Congratulations to the 2022 class of the United Way of Cass-Clay’s 35 Under 35 Women’s Leadership Program.
As a speaker, leader and mentor for the United Way 35 Under 35 program, I’ve seen first-hand how the participants consistently bring high energy, passion for the community, and an appetite for growth. Their desire to make connections and empower others is an asset to the entire region and they always inspire me.
It is exciting to see how this United Way program has evolved over the past 14 years. It continues to bring tremendous value to our community by teaching emerging leaders to invest in themselves while supporting businesses that believe in lifting up the next generation and building a network of diverse leaders with different goals but who are united in their commitment to personal, professional and community growth.
All Leaders Face Challenges
At Allegro Group, we work with businesses to build and develop their teams, and with leaders to navigate career advancement. We invest heavily in studying leadership and understanding the competencies, attributes and behaviors needed to successfully grow high-performance teams and culture.
One thing that we’ve found to be universal is that all leaders face hurdles in their journey. As part of the United Way 35 Under 35 Women’s Leadership Program, I’m honored to share insights into three of the most common hurdles: clarity, inner critic and expanding your network.
Hurdle #1: Lack of Clarity
At some point in their leadership journey, most people eventually come to a crossroads where they are looking for something more but aren’t clear on what their next step should be.
Clarity, or a lack thereof, is one of the most common hurdles leaders face within their careers.
If you find yourself in this spot, introspection is the key. By asking clarifying questions of yourself, you start the process of better understanding where you are today and where you want to be. Then, you can determine who you need to be in order to bridge that gap.
Here are five questions you can ask yourself to help gain clarity:
- How do I feel today?
- What is my current mindset?
- How do I perceive myself?
- How do others perceive me?
- What would you like to change about those answers?
Hurdle #2: Inner Critic
We all have a voice inside our head that is critical of ourselves and others. This inner critic tends to crop up whenever we perceive something to be imperfect. It often sounds like, “I’m not good enough,” or “You could never do that.” Left unregulated, our inner critic can cause us to play small, avoid a worthwhile challenge or even miss out on a great opportunity.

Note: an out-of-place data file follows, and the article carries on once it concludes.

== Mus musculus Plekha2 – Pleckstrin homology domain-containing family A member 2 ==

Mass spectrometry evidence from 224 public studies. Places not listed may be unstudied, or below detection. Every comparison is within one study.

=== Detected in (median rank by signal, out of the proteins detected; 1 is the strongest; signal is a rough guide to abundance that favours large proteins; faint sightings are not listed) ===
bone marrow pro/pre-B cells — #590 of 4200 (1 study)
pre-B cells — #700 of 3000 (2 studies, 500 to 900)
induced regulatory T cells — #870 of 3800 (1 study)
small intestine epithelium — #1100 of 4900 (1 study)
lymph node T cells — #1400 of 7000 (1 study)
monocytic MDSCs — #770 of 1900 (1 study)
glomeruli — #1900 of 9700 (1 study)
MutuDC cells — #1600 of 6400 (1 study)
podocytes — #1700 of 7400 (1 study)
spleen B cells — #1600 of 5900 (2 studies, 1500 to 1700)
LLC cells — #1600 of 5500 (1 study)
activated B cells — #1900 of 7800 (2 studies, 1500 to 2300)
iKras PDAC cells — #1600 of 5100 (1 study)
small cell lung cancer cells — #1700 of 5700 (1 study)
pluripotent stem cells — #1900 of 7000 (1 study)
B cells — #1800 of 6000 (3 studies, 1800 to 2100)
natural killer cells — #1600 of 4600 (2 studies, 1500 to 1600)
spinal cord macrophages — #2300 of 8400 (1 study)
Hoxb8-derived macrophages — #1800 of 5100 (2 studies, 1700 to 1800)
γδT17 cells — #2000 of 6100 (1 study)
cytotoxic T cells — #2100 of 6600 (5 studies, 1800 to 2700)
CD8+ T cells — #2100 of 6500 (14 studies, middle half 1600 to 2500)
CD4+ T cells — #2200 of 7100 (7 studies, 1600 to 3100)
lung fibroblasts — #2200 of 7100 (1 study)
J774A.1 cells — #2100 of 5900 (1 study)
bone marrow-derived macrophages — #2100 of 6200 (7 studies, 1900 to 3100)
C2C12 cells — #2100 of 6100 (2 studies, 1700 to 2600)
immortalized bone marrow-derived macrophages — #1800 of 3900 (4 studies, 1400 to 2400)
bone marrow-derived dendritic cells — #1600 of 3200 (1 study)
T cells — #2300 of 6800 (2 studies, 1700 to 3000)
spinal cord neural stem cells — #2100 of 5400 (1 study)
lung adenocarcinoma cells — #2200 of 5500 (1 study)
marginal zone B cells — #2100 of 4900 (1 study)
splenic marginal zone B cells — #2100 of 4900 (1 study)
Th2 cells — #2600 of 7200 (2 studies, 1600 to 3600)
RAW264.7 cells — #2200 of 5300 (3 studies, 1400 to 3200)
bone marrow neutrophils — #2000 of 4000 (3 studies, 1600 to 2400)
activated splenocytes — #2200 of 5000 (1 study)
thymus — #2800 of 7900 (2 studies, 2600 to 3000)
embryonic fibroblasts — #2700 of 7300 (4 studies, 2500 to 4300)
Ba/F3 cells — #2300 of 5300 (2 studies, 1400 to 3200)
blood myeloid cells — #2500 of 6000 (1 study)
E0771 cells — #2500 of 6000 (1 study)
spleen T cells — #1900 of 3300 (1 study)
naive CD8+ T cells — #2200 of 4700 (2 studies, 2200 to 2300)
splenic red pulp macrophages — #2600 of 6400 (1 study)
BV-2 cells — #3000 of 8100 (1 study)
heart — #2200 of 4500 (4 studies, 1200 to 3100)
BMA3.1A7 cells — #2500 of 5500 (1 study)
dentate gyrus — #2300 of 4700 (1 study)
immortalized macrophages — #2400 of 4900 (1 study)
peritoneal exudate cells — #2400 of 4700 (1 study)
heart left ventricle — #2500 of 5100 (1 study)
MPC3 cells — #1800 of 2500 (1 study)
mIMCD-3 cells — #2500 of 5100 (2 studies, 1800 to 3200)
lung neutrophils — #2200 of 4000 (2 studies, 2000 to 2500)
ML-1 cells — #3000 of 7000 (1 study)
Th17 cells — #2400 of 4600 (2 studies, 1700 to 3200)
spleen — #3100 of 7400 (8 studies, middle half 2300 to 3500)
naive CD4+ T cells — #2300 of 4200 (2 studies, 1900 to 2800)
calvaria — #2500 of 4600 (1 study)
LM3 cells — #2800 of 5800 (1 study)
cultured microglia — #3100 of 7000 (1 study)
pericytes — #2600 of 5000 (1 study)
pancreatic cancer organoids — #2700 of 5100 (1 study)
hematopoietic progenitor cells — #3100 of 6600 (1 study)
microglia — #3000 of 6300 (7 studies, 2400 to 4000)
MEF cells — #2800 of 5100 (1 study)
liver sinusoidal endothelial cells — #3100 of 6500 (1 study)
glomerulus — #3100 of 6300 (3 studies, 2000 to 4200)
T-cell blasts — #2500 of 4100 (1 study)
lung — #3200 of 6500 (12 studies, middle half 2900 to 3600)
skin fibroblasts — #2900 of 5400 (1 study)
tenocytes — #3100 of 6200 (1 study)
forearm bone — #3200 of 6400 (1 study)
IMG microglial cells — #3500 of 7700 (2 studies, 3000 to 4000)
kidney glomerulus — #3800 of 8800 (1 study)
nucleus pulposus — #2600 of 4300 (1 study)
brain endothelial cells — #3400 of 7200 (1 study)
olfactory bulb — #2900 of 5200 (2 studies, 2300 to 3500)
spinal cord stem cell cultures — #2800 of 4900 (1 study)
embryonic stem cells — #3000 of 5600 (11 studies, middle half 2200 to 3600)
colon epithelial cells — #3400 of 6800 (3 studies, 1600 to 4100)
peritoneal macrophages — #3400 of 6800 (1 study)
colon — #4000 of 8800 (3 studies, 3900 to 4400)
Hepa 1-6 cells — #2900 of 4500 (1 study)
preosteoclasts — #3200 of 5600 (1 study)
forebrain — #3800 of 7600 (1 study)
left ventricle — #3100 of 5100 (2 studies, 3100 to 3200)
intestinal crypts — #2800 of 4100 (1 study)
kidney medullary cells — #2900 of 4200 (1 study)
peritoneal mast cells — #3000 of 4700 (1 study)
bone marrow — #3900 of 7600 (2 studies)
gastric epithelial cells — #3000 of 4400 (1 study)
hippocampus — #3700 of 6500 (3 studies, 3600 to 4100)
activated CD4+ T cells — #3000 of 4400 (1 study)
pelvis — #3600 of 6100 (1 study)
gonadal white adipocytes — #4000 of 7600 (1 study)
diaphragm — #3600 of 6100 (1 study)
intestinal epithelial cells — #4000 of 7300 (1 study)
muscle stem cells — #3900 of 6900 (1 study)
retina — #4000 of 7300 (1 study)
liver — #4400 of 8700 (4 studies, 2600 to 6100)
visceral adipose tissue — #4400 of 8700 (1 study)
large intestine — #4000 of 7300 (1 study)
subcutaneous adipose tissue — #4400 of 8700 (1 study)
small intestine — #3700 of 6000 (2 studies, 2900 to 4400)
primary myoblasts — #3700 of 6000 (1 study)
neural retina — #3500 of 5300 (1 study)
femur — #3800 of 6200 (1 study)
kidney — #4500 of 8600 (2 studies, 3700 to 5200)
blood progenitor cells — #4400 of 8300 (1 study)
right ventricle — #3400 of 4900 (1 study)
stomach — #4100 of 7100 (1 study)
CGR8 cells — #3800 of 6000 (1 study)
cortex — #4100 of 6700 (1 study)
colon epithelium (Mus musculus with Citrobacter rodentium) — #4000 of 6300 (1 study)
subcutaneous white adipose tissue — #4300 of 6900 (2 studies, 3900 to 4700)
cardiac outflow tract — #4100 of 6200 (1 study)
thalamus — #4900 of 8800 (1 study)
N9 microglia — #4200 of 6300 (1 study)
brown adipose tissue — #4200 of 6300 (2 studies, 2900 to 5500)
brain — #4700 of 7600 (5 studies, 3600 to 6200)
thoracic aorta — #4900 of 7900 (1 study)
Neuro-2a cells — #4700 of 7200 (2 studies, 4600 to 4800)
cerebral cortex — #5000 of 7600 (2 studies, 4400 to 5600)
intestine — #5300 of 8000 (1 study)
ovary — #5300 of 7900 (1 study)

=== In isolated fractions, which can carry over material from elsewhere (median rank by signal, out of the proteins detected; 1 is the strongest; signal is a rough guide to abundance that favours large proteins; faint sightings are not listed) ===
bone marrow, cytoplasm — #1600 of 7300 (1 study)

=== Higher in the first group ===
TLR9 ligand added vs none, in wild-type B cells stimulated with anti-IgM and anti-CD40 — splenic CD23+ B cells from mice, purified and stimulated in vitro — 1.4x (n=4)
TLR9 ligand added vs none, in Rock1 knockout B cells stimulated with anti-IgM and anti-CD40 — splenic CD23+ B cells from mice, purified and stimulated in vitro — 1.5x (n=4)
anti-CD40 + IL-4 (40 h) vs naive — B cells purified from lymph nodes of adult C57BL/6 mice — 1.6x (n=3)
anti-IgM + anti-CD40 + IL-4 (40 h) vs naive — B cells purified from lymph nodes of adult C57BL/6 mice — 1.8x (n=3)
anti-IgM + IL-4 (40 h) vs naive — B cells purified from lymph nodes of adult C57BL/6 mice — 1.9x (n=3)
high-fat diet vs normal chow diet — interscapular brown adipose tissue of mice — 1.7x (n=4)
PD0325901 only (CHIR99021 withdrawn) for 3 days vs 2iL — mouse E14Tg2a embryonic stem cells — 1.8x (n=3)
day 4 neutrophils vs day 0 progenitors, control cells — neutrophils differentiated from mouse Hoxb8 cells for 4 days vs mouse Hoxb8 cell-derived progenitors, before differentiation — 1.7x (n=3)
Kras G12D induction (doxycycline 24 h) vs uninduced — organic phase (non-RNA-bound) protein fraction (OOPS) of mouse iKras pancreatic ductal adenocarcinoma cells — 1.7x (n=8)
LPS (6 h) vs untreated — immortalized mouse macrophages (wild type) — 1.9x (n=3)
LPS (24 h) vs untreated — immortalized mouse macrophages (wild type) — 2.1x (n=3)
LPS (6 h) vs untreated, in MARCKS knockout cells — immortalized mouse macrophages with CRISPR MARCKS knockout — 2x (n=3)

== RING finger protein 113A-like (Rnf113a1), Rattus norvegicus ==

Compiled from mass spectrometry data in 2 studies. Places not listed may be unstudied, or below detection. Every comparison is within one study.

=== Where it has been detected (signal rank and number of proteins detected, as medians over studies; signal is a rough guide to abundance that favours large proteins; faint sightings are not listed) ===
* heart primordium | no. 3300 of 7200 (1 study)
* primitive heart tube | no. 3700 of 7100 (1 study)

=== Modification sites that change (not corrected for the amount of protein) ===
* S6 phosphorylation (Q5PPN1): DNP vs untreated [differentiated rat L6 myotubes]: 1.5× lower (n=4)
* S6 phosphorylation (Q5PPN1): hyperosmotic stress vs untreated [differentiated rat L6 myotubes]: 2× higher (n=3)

Some techniques for managing your inner critic include:
- Practice becoming more aware of when your inner critic creeps into your thoughts.
- Recognize your inner critic for what it is: a biased perception of the current situation.
- Observe your inner critic as if you were a third party observing the story you’re telling yourself. For example, you might say to yourself, “My inner critic wants me to feel like I’m not talented enough to tackle this job. That’s interesting. I wonder where that feeling comes from?”
Hurdle #3: Expanding Your Network
Leadership is not a solo pursuit. Yet, too often, even high-performing leaders find themselves without peers or mentors from whom they can learn from or relate to. That’s why it is vital to carve out time to meet new people and intentionally cultivate new relationships.
If you’re ready to expand your network, here are three great ways to start:
- Ask someone in your current network to introduce you to someone they think you should meet.
- Join a new industry or professional organization based on your goals.
- Participate in community programs or volunteer opportunities that fuel your passion.
Leaving a Legacy
This year we also are celebrating the legacy of a long-time champion of the United Way 35 Under 35 Women’s Leadership Program, Pam McGee.
Pam was a legacy speaker of this program and someone I deeply admired. She was an accomplished leader who passed away on January 19 after a valiant battle with cancer.
Pam had many wonderful attributes as a leader and mentor, but what I remember most were her authenticity and courageous vulnerability. Most of us have a perception of what “success” looks like. What Pam showed us is that success is different for everyone. She demonstrated to me that achieving true success means choosing your path with confidence and supporting others as they choose theirs.
It is a lesson I hope everyone— inside the United Way 35 Under 35 Women’s Leadership Program and beyond—takes to heart.